Welcome back Disney. Far too long have you been in Pixar's shadows. The last big hit you had was with "Lilo & Stitch," a movie that stood out in a sea of duds and lessor attempts, and that was back in 2002. That movie was based off an idea by Chris Sanders, a longtime animator who hit box office gold. Now, after "Home on the Range," "Chicken Little," and several other poor attempts to reclaim your former glory, you have brought us "Bolt," a movie about a dog who run faster then a speeding bullet, … more
You know the formula, classic Walt Disney. Some cute and cuddly lead character, attacked by a black evil character, scare the little kids for a while, there's a big fight, and the cute and cuddly lead character wins. If you love the Disney formula, this film is a total winner. Hate that formula, and well you just won't enjoy this film. Animation has certainly made a ton of progress in the past few years. This movie is no exception. Where the Incredibles (The Incredibles (Two-Disc … more
Mittens: [to Bolt] The real world hurts, doesn't it? Short Attention Span Summary (SASS): 1. Bolt (John Travolta) is a pup with super strength, laser vision, and all the other good stuff that comes with the portfolio of "superhero" 2. That is, once he's on the movie set of his hit series 3. He's never been off the movie set 4. He's totally devoted to his owner Penny (the ubiquitous Miley Cyrus) 5. Unforeseen … more
I admit that I really wasn't that excited to see BOLT. An animal road trip movie featuring the voices of John Travolta and Miley Cyrus? It really didn't sound that interesting to me. However, I was wrong. BOLT is a much more entertaining and enjoyable movie than I expected and after viewing it I would gladly watch it again. Bolt (John Travolta) is the star of his own tv show with his owner, Penny (Miley Cyrus). In the show, Penny's dad is a world-class scientist who is wanted … more
Frankly, I did not know what to expect when I took three grandchildren to see this film immediately after it arrived in Dallas months ago. We saw it at an IMAX theater in 3-D, an experience that reminded me of a time when (at their age) I was startled when Vincent Price began to hit a rubber ball with a wooden paddle at me and others in the audience at the Shore theatre in Chicago. This time around, I was soon unaware of the paper glasses and concentrated on an especially clever plot. Briefly, Bolt … more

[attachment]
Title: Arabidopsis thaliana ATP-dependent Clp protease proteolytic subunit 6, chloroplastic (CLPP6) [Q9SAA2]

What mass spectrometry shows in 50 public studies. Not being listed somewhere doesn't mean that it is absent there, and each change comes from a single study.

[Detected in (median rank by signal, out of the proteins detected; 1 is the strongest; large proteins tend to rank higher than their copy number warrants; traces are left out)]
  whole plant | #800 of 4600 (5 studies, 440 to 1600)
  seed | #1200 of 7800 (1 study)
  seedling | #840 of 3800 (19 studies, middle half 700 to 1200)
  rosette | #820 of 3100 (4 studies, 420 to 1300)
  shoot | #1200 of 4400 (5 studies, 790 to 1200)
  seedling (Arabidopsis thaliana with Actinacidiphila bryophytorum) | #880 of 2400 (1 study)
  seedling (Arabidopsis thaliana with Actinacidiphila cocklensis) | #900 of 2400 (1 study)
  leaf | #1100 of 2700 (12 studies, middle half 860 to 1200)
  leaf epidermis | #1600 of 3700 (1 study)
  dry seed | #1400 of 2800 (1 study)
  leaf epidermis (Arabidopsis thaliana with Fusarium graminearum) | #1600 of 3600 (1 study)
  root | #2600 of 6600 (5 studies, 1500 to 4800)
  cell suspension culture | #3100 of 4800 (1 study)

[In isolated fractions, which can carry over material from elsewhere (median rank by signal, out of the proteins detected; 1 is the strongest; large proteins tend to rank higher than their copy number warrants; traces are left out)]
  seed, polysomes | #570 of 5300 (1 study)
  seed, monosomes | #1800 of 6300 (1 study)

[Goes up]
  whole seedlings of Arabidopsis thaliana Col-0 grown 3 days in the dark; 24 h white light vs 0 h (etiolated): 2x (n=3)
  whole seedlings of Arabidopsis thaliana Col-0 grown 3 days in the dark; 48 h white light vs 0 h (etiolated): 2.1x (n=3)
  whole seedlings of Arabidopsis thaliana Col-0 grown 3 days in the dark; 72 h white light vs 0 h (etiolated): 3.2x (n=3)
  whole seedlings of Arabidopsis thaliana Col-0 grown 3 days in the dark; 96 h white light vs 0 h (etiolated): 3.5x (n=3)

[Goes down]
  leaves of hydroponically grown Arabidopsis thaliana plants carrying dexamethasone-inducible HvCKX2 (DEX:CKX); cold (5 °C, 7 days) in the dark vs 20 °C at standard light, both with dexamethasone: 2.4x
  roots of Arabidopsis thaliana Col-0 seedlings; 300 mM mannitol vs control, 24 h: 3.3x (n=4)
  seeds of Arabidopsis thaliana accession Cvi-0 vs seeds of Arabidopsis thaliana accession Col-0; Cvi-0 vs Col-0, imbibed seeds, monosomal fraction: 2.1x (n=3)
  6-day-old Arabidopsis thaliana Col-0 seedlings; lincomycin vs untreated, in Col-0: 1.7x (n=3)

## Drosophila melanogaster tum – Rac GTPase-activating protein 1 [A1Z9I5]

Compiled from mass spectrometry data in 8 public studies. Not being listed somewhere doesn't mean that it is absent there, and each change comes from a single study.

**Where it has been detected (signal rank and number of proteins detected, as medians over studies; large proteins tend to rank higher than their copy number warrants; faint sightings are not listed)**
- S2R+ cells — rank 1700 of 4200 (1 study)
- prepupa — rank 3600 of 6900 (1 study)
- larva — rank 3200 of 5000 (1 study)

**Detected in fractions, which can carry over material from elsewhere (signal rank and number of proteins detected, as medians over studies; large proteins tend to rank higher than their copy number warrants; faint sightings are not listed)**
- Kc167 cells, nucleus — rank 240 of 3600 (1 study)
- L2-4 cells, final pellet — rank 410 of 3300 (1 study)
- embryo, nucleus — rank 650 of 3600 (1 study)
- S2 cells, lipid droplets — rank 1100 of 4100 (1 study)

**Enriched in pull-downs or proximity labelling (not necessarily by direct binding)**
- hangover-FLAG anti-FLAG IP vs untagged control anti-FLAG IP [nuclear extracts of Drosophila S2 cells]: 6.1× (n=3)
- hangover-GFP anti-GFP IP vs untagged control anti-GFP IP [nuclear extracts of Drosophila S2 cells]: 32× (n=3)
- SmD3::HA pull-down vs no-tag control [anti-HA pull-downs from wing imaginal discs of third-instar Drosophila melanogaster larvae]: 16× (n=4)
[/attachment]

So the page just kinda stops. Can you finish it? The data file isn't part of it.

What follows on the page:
Pros: Zesty, exotic, hard, perfect for the movie Cons: Not as gripped as I thought I would be. The Bottom Line: I thought I would be listening to this soundtrack over and over. Sad to say I was wrong. Hans Zimmer with bite. Thats how I would describe this soundtrack. Tyler Bates, the composer, has a bit of Zimmers style, but throws in some spices, plenty of flair, and a lot of violence. You get 300 out of it. I enjoyed … more
I'm a more analytical person. I believe that the purpose of the review is not for me to give you my opinion but for me to give you an analysis and help you decide if you want to get it. If you reading … more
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Boltis a funny animated film about a dog who thinks he has superpowers. It is also a movie about friendship, perseverance, and the power of believing in oneself. Everyone knows that superheroes on television are not real, but super-dog Bolt (John Travolta) is a canine star who has been carefully raised to believe that he really possesses superpowers. Bolt is completely devoted to his human co-star Penny (Miley Cyrus), so when Penny is captured by the evil Dr. Calico (Malcolm McDowell) in their latest television episode and then Bolt accidentally gets loose in the real world, Bolt sets off on a journey to save her. Bolt is confounded when his super powers are suddenly ineffective, but inspiration strikes and Bolt quickly discovers the mysterious, power-stealing effects of Styrofoam packing peanuts. An encounter with alley cat Mittens (Susie Essman) gives Bolt some eye-opening lessons about being a real dog in the real world, while star-struck, ball-enclosed hamster Rhino (Mark Walton) revels in the opportunity to serve as Bolt's sidekick in the quest to rescue Penny. The trio traverses the United States from waffle house to waffle house on a hysterical quest to find Penny and prove that the relationship between Penny and Bolt is real. In the end, Bolt, Mittens, and Rhino learn that everyone is special in their own way and they discover the true power of believing in oneself and one's friends. Select theaters showed Bolt in Real-D 3-D which features some nice effects, ...